Debian 9806 Published by

From the Debian developer mailing list:


we just edited the generic freeze file, so that all packages now need to be hand-approved in order to go to testing.

Wait, that didn't come out quite right. Let's try again.

Etch is now frozen! Wheeeeeee!!!

Thanks are due to everyone who has helped get us to this point.

For those maintainers whose packages were unprepared for a freeze at this moment (the process has, after all, been a long one), you still have one last opportunity to get things into shape if there are any remaining important problems. Read on.

Now to explain what, exactly, we mean by "freeze". The freeze upload policy of uploading changes in through unstable if possible will be continued to apply until the release.

This means that, for all packages that still need to be updated for Etch, the rules are as follows:

- If your package needs to be updated for Etch, and the version in unstable doesn't contain extraneous changes (e.g, the version is the same between testing and unstable), please upload your fix to unstable and contact debian-release

- If the version in unstable already includes significant changes not related to the bug to be fixed, contact debian-release about uploading to testing-proposed-updates. Changed dependencies, new upstream versions, changed library names, and completely rewriting the packaging are "significant changes". So are lots of other things.

- If the version in unstable won't reach testing because of new library dependencies, contact debian-release about uploading to testing-proposed-updates.

- If in doubt, contact debian-release first.

- In all cases, when preparing an upload please do not make changes to the package that are not related to fixing the bugs in question. Doing so makes it more time consuming for the release team to review and approve such requests, delaying the release. It also delays the fix for your package, because you will be asked to reupload.

- When contacting the release team, please explain why you are requesting an update. Bug numbers are a must. The more we can figure out from your first email and your changelog (if any), the more quickly we can get your update in.

- If you have a package that needs updating, *please* don't forget to contact us. *Don't expect us to find out about it on our own*. Putting a comment in the changelog is not contacting the release team. :-):

- If your package has been removed recently (i.e. in the last 20 days) due to an RC bug, and you have an bugfix-only update uploaded, you can contact the release team about letting your package back in. Same as above: Do not expect us to find it out ourself. You need to push that.

Now, so as not to have everyone contact us at once about packages we know we won't approve, here are the guidelines for changes that will be accepted into testing during the freeze:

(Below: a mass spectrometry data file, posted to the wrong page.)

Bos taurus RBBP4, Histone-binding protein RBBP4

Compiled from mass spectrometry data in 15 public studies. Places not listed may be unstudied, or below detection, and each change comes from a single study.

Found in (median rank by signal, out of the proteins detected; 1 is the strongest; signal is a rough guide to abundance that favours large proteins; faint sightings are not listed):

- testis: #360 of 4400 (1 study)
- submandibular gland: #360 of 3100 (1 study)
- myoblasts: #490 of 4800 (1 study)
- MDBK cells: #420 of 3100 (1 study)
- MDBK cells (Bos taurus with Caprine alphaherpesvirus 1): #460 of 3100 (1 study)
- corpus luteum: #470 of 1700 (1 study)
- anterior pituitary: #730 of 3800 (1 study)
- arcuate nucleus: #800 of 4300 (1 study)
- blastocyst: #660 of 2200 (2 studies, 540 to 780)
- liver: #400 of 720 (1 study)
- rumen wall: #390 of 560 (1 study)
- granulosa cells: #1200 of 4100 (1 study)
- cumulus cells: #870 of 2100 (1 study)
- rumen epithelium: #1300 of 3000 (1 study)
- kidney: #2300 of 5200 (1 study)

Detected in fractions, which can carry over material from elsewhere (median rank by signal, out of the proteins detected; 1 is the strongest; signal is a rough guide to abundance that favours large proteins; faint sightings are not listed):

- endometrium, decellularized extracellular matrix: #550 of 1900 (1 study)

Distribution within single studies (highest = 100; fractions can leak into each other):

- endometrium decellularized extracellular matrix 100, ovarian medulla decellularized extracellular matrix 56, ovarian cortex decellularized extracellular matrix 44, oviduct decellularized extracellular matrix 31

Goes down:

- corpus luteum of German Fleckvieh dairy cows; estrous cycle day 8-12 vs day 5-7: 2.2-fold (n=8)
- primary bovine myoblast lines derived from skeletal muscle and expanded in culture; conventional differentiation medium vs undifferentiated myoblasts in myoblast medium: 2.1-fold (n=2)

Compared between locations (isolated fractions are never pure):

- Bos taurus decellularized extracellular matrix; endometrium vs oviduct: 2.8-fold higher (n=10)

- fixes for release critical bugs (i.e., bugs of severity critical, grave, and serious) in all packages;

- changes for release goals, if they are not invasive;

- fixes for severity: important bugs in packages of priority: optional or extra, only when this can be done via unstable;

- translation updates and

- documentation fixes.

As always, it is the release team's goal to get as much good software into Etch as possible. However, a freeze does not mean that your package is ensured a spot in the release. Please continue to stay on top of release-critical bugs in packages that you maintain; RC bugs in optional or extra packages that remain unfixed after a week will still be grounds for removal from testing, just as they have been up to this point.

Please also note that since many updates (hopefully, the vast majority) will still be going in through unstable, major changes in unstable right now can disrupt efforts to get RC bugs fixed. We don't ask you not to make changes in unstable, but we do ask that you be aware of the effects your changes can have -- especially if you maintain a library. Please continue to keep disruptive changes out of unstable, and continue making use of experimental where appropriate. Note once again that you can stage NEW uploads in experimental to avoid disruption in unstable.

Also, in case you need release team's help to fix RC bugs (e.g. to remove an old package), please feel free to contact us.

For packages which missed the freeze only for reasons outside of the control of the maintainers, we might be generous, but you need to contact us on your own, and you need to contact us soon.

What needs to happen before release
There is a short list of things that need to happen, though.

Fixing of release critical bugs
For the release, we need to get rid of all release critical bugs. Please don't hesitate, pick any bug from and fix it. Or send in a patch in case there is none yet. And of course, follow our permanent BSP policy for your NMUs. Uploading works as you are used to -- just remember to send an e-mail to debian-release to get your fix through.

Security support
Final preparations for security support will be done during the general freeze, that is now. We hope being able to announce start of security support soon, but obviously, it is a pre-condition for release.

Debian Release Team